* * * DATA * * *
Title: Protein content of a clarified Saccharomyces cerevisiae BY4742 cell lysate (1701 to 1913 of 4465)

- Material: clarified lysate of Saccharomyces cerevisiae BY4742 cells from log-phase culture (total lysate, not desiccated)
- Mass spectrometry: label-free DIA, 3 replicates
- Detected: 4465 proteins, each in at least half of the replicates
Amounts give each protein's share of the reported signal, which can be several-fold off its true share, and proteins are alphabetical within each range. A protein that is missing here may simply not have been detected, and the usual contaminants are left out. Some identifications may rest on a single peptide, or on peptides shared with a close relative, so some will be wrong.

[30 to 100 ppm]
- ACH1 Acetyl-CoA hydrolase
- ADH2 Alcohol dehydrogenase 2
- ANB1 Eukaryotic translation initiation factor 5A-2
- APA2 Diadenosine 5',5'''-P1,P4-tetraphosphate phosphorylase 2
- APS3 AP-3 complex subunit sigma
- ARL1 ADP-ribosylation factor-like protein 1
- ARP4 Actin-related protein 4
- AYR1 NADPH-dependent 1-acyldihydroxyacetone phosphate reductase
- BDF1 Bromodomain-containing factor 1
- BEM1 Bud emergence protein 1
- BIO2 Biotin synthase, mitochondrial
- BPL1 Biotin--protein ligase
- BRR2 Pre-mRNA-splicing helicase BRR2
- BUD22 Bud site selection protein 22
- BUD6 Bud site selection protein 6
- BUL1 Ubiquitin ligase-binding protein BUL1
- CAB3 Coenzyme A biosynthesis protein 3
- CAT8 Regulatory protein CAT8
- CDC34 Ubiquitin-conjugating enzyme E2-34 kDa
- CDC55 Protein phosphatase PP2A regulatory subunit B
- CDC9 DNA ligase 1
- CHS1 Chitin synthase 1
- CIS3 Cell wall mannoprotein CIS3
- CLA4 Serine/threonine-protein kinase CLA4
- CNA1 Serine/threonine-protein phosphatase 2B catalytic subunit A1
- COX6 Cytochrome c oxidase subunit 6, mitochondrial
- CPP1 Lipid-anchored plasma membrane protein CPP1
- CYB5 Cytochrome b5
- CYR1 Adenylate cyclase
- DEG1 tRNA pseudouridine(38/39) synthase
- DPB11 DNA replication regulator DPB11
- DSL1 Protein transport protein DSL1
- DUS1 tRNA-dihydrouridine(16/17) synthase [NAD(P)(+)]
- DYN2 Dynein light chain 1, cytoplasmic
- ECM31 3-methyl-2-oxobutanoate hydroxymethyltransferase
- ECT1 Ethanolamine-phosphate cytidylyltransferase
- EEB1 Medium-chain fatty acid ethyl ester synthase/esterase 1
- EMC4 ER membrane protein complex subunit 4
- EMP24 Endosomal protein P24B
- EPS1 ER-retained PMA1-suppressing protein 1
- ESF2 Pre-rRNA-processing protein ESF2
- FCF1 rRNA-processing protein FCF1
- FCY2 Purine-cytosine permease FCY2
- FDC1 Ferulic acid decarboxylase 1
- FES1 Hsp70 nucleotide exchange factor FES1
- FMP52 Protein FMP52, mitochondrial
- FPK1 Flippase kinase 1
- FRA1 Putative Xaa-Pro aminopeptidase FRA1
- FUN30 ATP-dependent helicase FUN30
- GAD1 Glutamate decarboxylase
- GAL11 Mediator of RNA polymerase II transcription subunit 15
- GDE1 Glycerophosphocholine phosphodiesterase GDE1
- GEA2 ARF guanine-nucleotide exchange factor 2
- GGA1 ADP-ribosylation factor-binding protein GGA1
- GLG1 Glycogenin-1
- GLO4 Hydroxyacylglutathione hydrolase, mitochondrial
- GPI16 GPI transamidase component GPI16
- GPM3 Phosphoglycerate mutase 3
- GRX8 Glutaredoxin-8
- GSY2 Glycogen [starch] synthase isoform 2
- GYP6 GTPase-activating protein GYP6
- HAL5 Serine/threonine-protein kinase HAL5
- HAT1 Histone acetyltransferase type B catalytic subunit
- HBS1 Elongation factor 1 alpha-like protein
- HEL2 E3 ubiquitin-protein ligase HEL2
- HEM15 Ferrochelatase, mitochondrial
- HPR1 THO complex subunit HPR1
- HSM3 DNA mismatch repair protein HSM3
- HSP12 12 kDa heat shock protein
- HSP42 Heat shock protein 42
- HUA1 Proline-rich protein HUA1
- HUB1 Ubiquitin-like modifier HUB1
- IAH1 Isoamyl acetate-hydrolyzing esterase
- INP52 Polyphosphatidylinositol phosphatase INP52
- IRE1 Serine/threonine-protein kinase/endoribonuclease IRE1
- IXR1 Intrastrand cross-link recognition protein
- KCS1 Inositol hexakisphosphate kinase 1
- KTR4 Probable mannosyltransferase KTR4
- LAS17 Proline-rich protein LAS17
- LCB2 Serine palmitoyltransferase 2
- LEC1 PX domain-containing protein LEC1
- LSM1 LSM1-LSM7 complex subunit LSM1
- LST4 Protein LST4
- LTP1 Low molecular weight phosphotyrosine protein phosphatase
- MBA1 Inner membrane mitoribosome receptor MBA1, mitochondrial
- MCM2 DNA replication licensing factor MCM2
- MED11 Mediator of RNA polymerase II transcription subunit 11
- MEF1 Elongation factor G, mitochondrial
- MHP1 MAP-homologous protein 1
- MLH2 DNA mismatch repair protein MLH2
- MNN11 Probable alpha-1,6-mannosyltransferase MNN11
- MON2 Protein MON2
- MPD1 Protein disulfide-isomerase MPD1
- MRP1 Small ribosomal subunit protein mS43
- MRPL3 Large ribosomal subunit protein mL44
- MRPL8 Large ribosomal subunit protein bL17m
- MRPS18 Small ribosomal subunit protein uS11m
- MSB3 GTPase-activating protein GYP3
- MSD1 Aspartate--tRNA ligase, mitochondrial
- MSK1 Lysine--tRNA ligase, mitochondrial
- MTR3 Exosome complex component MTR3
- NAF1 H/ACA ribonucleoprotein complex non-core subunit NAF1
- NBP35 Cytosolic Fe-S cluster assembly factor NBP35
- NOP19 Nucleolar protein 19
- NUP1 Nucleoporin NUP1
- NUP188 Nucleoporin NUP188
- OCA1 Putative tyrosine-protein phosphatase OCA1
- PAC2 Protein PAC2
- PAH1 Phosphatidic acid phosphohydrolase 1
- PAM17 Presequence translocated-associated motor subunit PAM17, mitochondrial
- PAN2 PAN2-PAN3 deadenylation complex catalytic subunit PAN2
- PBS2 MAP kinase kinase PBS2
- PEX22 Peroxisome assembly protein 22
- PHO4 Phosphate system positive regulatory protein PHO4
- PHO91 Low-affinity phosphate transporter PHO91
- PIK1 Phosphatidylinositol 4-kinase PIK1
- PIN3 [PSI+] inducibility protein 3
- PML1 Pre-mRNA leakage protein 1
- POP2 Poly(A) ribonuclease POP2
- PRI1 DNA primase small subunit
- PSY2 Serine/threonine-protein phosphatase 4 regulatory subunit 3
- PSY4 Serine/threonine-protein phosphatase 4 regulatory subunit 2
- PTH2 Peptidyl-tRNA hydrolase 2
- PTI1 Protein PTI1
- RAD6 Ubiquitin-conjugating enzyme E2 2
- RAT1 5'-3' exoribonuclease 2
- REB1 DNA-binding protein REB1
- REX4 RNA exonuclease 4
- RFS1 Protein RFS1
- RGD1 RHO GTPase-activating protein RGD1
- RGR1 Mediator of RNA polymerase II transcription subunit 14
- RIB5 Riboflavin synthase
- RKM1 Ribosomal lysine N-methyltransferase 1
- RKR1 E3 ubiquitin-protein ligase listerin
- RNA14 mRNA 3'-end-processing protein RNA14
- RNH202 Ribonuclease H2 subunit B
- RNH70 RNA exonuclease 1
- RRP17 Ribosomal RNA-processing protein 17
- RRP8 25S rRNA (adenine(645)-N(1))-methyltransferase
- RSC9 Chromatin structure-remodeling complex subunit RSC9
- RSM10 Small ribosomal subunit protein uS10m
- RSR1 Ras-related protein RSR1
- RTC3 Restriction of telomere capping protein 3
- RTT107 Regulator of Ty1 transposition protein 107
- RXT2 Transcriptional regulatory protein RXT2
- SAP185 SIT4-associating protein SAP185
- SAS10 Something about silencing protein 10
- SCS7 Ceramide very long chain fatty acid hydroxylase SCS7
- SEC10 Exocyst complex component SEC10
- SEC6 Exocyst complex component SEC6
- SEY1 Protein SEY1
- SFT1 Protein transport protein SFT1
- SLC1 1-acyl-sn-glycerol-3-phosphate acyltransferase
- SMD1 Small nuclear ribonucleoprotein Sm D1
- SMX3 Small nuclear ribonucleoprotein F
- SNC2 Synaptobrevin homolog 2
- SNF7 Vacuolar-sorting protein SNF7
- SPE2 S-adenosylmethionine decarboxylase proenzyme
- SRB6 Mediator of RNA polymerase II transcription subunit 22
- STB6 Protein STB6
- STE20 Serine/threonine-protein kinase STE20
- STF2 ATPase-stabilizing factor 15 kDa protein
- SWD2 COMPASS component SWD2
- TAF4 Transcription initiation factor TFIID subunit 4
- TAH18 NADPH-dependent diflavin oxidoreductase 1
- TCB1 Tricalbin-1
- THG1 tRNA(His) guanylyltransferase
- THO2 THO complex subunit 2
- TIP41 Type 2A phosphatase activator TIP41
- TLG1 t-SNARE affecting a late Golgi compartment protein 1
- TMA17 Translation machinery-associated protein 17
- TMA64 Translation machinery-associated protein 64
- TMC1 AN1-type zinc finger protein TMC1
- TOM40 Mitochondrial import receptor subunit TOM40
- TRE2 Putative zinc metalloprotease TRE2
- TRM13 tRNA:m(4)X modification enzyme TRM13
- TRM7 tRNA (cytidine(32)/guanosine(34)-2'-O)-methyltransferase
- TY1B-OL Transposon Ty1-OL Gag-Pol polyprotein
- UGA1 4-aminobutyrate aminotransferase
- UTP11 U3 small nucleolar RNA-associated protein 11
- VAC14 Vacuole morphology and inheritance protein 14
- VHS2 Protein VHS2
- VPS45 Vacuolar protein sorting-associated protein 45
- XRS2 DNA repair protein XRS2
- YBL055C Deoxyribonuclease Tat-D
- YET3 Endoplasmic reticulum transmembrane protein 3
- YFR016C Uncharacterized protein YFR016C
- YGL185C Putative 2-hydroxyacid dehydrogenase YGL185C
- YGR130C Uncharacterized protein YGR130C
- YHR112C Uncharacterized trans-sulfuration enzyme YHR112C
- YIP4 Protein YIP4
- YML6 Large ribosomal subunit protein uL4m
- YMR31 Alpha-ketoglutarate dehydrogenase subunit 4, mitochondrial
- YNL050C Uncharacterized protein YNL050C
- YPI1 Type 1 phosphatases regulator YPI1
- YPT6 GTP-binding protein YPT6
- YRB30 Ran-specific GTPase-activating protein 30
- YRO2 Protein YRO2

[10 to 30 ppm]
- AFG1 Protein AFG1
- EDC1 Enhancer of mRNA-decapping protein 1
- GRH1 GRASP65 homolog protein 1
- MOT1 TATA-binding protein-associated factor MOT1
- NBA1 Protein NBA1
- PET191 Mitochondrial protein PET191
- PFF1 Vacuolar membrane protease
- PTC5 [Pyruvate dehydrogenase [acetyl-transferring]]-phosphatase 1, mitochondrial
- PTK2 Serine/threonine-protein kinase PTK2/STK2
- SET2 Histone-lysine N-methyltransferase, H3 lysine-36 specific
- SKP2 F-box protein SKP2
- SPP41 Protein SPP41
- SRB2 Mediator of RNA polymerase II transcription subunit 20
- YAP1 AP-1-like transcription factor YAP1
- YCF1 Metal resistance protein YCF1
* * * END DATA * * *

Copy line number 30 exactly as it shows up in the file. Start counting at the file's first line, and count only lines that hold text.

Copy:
- CLA4 Serine/threonine-protein kinase CLA4